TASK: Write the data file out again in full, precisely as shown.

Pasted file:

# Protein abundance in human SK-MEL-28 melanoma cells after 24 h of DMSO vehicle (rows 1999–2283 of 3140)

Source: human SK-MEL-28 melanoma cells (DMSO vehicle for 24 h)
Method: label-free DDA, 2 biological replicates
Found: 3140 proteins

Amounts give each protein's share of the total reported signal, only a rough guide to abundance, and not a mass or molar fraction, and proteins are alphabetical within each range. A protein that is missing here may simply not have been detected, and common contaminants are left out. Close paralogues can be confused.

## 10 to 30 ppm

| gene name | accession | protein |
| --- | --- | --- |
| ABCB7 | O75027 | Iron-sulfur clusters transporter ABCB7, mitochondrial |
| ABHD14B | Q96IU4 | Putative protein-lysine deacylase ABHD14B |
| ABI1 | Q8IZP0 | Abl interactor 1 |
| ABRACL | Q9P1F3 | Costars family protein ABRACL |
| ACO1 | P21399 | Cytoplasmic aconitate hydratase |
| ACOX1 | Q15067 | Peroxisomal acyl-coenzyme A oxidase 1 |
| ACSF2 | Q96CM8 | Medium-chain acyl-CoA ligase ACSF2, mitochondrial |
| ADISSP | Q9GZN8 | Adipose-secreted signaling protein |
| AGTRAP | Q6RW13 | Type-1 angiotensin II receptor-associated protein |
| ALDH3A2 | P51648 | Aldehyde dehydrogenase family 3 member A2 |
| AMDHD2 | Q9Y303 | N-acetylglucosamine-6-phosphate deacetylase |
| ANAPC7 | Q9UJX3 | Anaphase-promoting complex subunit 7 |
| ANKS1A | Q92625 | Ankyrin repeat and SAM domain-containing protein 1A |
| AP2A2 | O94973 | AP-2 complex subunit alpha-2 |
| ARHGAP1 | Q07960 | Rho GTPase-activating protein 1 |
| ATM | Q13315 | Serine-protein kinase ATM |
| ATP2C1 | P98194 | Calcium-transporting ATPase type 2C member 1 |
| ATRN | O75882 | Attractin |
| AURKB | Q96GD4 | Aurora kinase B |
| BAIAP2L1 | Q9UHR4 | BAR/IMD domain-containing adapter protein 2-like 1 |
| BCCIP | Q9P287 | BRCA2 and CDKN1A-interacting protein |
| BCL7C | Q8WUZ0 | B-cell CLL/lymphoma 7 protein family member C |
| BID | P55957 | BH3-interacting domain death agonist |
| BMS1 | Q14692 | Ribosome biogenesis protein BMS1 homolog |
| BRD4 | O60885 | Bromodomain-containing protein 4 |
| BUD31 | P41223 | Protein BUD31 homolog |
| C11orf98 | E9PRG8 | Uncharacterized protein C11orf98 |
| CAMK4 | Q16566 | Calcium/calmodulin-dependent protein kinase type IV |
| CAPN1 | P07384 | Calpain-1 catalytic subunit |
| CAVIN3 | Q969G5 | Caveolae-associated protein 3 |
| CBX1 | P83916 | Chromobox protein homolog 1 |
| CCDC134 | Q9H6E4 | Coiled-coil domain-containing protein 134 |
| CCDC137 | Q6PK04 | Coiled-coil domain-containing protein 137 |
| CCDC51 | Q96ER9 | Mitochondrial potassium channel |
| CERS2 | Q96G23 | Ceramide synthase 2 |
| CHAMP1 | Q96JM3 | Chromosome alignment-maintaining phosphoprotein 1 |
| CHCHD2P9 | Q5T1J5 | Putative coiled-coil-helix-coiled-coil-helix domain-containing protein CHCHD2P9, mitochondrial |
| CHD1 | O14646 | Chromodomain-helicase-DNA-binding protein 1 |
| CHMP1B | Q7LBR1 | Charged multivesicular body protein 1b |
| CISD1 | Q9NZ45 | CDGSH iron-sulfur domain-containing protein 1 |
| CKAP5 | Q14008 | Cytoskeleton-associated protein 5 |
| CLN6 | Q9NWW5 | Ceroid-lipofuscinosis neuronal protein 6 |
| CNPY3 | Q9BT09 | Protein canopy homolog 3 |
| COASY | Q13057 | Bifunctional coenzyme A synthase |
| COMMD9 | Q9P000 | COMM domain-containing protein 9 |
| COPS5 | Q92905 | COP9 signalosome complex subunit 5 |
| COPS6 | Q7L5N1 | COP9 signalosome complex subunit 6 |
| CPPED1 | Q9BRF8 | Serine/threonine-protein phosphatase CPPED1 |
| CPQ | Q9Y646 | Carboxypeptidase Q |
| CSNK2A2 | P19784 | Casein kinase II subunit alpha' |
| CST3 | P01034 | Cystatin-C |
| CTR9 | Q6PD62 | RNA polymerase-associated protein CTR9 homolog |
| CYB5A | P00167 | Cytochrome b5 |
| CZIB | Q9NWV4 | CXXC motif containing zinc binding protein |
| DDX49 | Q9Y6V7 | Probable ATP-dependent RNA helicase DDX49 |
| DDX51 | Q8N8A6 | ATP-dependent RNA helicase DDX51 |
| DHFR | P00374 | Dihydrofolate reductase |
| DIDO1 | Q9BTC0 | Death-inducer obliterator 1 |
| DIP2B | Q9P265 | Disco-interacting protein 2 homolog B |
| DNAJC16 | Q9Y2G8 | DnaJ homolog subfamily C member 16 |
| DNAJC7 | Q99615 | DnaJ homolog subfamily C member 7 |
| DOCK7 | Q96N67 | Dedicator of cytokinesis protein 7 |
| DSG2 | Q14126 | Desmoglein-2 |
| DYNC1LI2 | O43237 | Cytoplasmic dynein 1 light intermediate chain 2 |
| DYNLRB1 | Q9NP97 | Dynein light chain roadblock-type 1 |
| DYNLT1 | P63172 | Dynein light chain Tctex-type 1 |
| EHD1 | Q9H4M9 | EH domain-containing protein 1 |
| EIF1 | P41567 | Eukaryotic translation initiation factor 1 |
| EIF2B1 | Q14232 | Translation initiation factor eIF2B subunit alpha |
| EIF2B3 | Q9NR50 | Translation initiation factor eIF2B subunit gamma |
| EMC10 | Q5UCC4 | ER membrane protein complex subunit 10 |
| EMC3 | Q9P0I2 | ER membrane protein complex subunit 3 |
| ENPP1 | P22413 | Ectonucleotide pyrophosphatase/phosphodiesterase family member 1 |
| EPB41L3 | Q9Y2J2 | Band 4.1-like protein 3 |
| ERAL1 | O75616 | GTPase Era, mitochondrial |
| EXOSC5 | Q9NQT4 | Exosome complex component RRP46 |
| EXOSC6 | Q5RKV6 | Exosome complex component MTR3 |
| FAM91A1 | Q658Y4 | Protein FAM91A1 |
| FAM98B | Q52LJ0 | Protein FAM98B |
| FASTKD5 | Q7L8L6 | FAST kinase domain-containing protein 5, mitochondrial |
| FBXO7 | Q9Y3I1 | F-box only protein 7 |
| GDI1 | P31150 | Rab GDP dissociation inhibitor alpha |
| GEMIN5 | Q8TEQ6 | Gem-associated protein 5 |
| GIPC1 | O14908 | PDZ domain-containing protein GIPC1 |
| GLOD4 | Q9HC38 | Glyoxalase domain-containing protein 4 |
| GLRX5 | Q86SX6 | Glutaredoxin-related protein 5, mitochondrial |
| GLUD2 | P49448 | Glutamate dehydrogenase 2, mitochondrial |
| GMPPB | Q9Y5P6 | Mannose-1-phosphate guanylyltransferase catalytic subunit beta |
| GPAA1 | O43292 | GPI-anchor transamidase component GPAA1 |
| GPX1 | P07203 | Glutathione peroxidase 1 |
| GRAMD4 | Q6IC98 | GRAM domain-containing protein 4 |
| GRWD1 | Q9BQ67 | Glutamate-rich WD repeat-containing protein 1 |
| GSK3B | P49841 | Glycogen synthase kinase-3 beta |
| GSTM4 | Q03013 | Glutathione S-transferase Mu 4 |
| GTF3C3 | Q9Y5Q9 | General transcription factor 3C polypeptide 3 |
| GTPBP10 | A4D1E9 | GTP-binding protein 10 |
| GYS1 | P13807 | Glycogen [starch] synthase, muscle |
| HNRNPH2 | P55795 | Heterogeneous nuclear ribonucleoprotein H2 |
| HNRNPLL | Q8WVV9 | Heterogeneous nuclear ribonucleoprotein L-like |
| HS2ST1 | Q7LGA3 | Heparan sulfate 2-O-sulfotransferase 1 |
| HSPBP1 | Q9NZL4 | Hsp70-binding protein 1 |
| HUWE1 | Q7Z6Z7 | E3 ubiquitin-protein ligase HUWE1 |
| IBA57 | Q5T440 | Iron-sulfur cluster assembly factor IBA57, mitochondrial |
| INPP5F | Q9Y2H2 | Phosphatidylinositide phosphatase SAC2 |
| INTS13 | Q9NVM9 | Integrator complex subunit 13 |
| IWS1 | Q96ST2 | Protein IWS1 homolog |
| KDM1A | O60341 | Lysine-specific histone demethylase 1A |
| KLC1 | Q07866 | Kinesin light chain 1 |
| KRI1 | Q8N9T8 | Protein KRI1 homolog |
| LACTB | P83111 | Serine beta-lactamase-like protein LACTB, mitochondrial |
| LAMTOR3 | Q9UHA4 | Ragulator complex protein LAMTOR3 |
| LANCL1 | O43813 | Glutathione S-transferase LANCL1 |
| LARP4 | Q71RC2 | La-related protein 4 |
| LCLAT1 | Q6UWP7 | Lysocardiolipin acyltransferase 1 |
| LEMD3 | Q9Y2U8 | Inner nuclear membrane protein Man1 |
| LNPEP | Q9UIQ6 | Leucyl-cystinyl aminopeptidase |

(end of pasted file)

# Protein abundance in human SK-MEL-28 melanoma cells after 24 h of DMSO vehicle (rows 1999–2283 of 3140)

Source: human SK-MEL-28 melanoma cells (DMSO vehicle for 24 h)
Method: label-free DDA, 2 biological replicates
Found: 3140 proteins

Amounts give each protein's share of the total reported signal, only a rough guide to abundance, and not a mass or molar fraction, and proteins are alphabetical within each range. A protein that is missing here may simply not have been detected, and common contaminants are left out. Close paralogues can be confused.

## 10 to 30 ppm

| gene name | accession | protein |
| --- | --- | --- |
| ABCB7 | O75027 | Iron-sulfur clusters transporter ABCB7, mitochondrial |
| ABHD14B | Q96IU4 | Putative protein-lysine deacylase ABHD14B |
| ABI1 | Q8IZP0 | Abl interactor 1 |
| ABRACL | Q9P1F3 | Costars family protein ABRACL |
| ACO1 | P21399 | Cytoplasmic aconitate hydratase |
| ACOX1 | Q15067 | Peroxisomal acyl-coenzyme A oxidase 1 |
| ACSF2 | Q96CM8 | Medium-chain acyl-CoA ligase ACSF2, mitochondrial |
| ADISSP | Q9GZN8 | Adipose-secreted signaling protein |
| AGTRAP | Q6RW13 | Type-1 angiotensin II receptor-associated protein |
| ALDH3A2 | P51648 | Aldehyde dehydrogenase family 3 member A2 |
| AMDHD2 | Q9Y303 | N-acetylglucosamine-6-phosphate deacetylase |
| ANAPC7 | Q9UJX3 | Anaphase-promoting complex subunit 7 |
| ANKS1A | Q92625 | Ankyrin repeat and SAM domain-containing protein 1A |
| AP2A2 | O94973 | AP-2 complex subunit alpha-2 |
| ARHGAP1 | Q07960 | Rho GTPase-activating protein 1 |
| ATM | Q13315 | Serine-protein kinase ATM |
| ATP2C1 | P98194 | Calcium-transporting ATPase type 2C member 1 |
| ATRN | O75882 | Attractin |
| AURKB | Q96GD4 | Aurora kinase B |
| BAIAP2L1 | Q9UHR4 | BAR/IMD domain-containing adapter protein 2-like 1 |
| BCCIP | Q9P287 | BRCA2 and CDKN1A-interacting protein |
| BCL7C | Q8WUZ0 | B-cell CLL/lymphoma 7 protein family member C |
| BID | P55957 | BH3-interacting domain death agonist |
| BMS1 | Q14692 | Ribosome biogenesis protein BMS1 homolog |
| BRD4 | O60885 | Bromodomain-containing protein 4 |
| BUD31 | P41223 | Protein BUD31 homolog |
| C11orf98 | E9PRG8 | Uncharacterized protein C11orf98 |
| CAMK4 | Q16566 | Calcium/calmodulin-dependent protein kinase type IV |
| CAPN1 | P07384 | Calpain-1 catalytic subunit |
| CAVIN3 | Q969G5 | Caveolae-associated protein 3 |
| CBX1 | P83916 | Chromobox protein homolog 1 |
| CCDC134 | Q9H6E4 | Coiled-coil domain-containing protein 134 |
| CCDC137 | Q6PK04 | Coiled-coil domain-containing protein 137 |
| CCDC51 | Q96ER9 | Mitochondrial potassium channel |
| CERS2 | Q96G23 | Ceramide synthase 2 |
| CHAMP1 | Q96JM3 | Chromosome alignment-maintaining phosphoprotein 1 |
| CHCHD2P9 | Q5T1J5 | Putative coiled-coil-helix-coiled-coil-helix domain-containing protein CHCHD2P9, mitochondrial |
| CHD1 | O14646 | Chromodomain-helicase-DNA-binding protein 1 |
| CHMP1B | Q7LBR1 | Charged multivesicular body protein 1b |
| CISD1 | Q9NZ45 | CDGSH iron-sulfur domain-containing protein 1 |
| CKAP5 | Q14008 | Cytoskeleton-associated protein 5 |
| CLN6 | Q9NWW5 | Ceroid-lipofuscinosis neuronal protein 6 |
| CNPY3 | Q9BT09 | Protein canopy homolog 3 |
| COASY | Q13057 | Bifunctional coenzyme A synthase |
| COMMD9 | Q9P000 | COMM domain-containing protein 9 |
| COPS5 | Q92905 | COP9 signalosome complex subunit 5 |
| COPS6 | Q7L5N1 | COP9 signalosome complex subunit 6 |
| CPPED1 | Q9BRF8 | Serine/threonine-protein phosphatase CPPED1 |
| CPQ | Q9Y646 | Carboxypeptidase Q |
| CSNK2A2 | P19784 | Casein kinase II subunit alpha' |
| CST3 | P01034 | Cystatin-C |
| CTR9 | Q6PD62 | RNA polymerase-associated protein CTR9 homolog |
| CYB5A | P00167 | Cytochrome b5 |
| CZIB | Q9NWV4 | CXXC motif containing zinc binding protein |
| DDX49 | Q9Y6V7 | Probable ATP-dependent RNA helicase DDX49 |
| DDX51 | Q8N8A6 | ATP-dependent RNA helicase DDX51 |
| DHFR | P00374 | Dihydrofolate reductase |
| DIDO1 | Q9BTC0 | Death-inducer obliterator 1 |
| DIP2B | Q9P265 | Disco-interacting protein 2 homolog B |
| DNAJC16 | Q9Y2G8 | DnaJ homolog subfamily C member 16 |
| DNAJC7 | Q99615 | DnaJ homolog subfamily C member 7 |
| DOCK7 | Q96N67 | Dedicator of cytokinesis protein 7 |
| DSG2 | Q14126 | Desmoglein-2 |
| DYNC1LI2 | O43237 | Cytoplasmic dynein 1 light intermediate chain 2 |
| DYNLRB1 | Q9NP97 | Dynein light chain roadblock-type 1 |
| DYNLT1 | P63172 | Dynein light chain Tctex-type 1 |
| EHD1 | Q9H4M9 | EH domain-containing protein 1 |
| EIF1 | P41567 | Eukaryotic translation initiation factor 1 |
| EIF2B1 | Q14232 | Translation initiation factor eIF2B subunit alpha |
| EIF2B3 | Q9NR50 | Translation initiation factor eIF2B subunit gamma |
| EMC10 | Q5UCC4 | ER membrane protein complex subunit 10 |
| EMC3 | Q9P0I2 | ER membrane protein complex subunit 3 |
| ENPP1 | P22413 | Ectonucleotide pyrophosphatase/phosphodiesterase family member 1 |
| EPB41L3 | Q9Y2J2 | Band 4.1-like protein 3 |
| ERAL1 | O75616 | GTPase Era, mitochondrial |
| EXOSC5 | Q9NQT4 | Exosome complex component RRP46 |
| EXOSC6 | Q5RKV6 | Exosome complex component MTR3 |
| FAM91A1 | Q658Y4 | Protein FAM91A1 |
| FAM98B | Q52LJ0 | Protein FAM98B |
| FASTKD5 | Q7L8L6 | FAST kinase domain-containing protein 5, mitochondrial |
| FBXO7 | Q9Y3I1 | F-box only protein 7 |
| GDI1 | P31150 | Rab GDP dissociation inhibitor alpha |
| GEMIN5 | Q8TEQ6 | Gem-associated protein 5 |
| GIPC1 | O14908 | PDZ domain-containing protein GIPC1 |
| GLOD4 | Q9HC38 | Glyoxalase domain-containing protein 4 |
| GLRX5 | Q86SX6 | Glutaredoxin-related protein 5, mitochondrial |
| GLUD2 | P49448 | Glutamate dehydrogenase 2, mitochondrial |
| GMPPB | Q9Y5P6 | Mannose-1-phosphate guanylyltransferase catalytic subunit beta |
| GPAA1 | O43292 | GPI-anchor transamidase component GPAA1 |
| GPX1 | P07203 | Glutathione peroxidase 1 |
| GRAMD4 | Q6IC98 | GRAM domain-containing protein 4 |
| GRWD1 | Q9BQ67 | Glutamate-rich WD repeat-containing protein 1 |
| GSK3B | P49841 | Glycogen synthase kinase-3 beta |
| GSTM4 | Q03013 | Glutathione S-transferase Mu 4 |
| GTF3C3 | Q9Y5Q9 | General transcription factor 3C polypeptide 3 |
| GTPBP10 | A4D1E9 | GTP-binding protein 10 |
| GYS1 | P13807 | Glycogen [starch] synthase, muscle |
| HNRNPH2 | P55795 | Heterogeneous nuclear ribonucleoprotein H2 |
| HNRNPLL | Q8WVV9 | Heterogeneous nuclear ribonucleoprotein L-like |
| HS2ST1 | Q7LGA3 | Heparan sulfate 2-O-sulfotransferase 1 |
| HSPBP1 | Q9NZL4 | Hsp70-binding protein 1 |
| HUWE1 | Q7Z6Z7 | E3 ubiquitin-protein ligase HUWE1 |
| IBA57 | Q5T440 | Iron-sulfur cluster assembly factor IBA57, mitochondrial |
| INPP5F | Q9Y2H2 | Phosphatidylinositide phosphatase SAC2 |
| INTS13 | Q9NVM9 | Integrator complex subunit 13 |
| IWS1 | Q96ST2 | Protein IWS1 homolog |
| KDM1A | O60341 | Lysine-specific histone demethylase 1A |
| KLC1 | Q07866 | Kinesin light chain 1 |
| KRI1 | Q8N9T8 | Protein KRI1 homolog |
| LACTB | P83111 | Serine beta-lactamase-like protein LACTB, mitochondrial |
| LAMTOR3 | Q9UHA4 | Ragulator complex protein LAMTOR3 |
| LANCL1 | O43813 | Glutathione S-transferase LANCL1 |
| LARP4 | Q71RC2 | La-related protein 4 |
| LCLAT1 | Q6UWP7 | Lysocardiolipin acyltransferase 1 |
| LEMD3 | Q9Y2U8 | Inner nuclear membrane protein Man1 |
| LNPEP | Q9UIQ6 | Leucyl-cystinyl aminopeptidase |